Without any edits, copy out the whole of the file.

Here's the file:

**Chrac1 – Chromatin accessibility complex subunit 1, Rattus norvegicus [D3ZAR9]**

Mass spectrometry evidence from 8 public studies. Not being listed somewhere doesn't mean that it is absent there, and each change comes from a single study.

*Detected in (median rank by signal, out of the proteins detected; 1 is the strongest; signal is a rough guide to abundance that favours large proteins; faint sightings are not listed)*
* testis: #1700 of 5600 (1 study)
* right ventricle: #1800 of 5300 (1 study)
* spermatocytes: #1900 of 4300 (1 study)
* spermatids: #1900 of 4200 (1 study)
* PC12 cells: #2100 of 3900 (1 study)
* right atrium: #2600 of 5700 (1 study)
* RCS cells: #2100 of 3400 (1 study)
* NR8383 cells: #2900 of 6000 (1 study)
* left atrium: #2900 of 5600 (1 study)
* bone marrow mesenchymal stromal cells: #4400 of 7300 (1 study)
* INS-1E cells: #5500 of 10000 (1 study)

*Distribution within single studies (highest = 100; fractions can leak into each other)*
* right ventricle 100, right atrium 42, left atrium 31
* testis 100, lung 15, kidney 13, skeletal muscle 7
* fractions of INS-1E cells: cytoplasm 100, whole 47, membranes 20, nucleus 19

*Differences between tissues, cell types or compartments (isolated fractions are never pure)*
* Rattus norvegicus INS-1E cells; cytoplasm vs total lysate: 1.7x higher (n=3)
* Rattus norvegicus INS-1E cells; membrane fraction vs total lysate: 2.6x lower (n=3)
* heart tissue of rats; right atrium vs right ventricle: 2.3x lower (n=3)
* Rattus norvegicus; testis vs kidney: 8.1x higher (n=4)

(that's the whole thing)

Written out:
**Chrac1 – Chromatin accessibility complex subunit 1, Rattus norvegicus [D3ZAR9]**

Mass spectrometry evidence from 8 public studies. Not being listed somewhere doesn't mean that it is absent there, and each change comes from a single study.

*Detected in (median rank by signal, out of the proteins detected; 1 is the strongest; signal is a rough guide to abundance that favours large proteins; faint sightings are not listed)*
* testis: #1700 of 5600 (1 study)
* right ventricle: #1800 of 5300 (1 study)
* spermatocytes: #1900 of 4300 (1 study)
* spermatids: #1900 of 4200 (1 study)
* PC12 cells: #2100 of 3900 (1 study)
* right atrium: #2600 of 5700 (1 study)
* RCS cells: #2100 of 3400 (1 study)
* NR8383 cells: #2900 of 6000 (1 study)
* left atrium: #2900 of 5600 (1 study)
* bone marrow mesenchymal stromal cells: #4400 of 7300 (1 study)
* INS-1E cells: #5500 of 10000 (1 study)

*Distribution within single studies (highest = 100; fractions can leak into each other)*
* right ventricle 100, right atrium 42, left atrium 31
* testis 100, lung 15, kidney 13, skeletal muscle 7
* fractions of INS-1E cells: cytoplasm 100, whole 47, membranes 20, nucleus 19

*Differences between tissues, cell types or compartments (isolated fractions are never pure)*
* Rattus norvegicus INS-1E cells; cytoplasm vs total lysate: 1.7x higher (n=3)
* Rattus norvegicus INS-1E cells; membrane fraction vs total lysate: 2.6x lower (n=3)
* heart tissue of rats; right atrium vs right ventricle: 2.3x lower (n=3)
* Rattus norvegicus; testis vs kidney: 8.1x higher (n=4)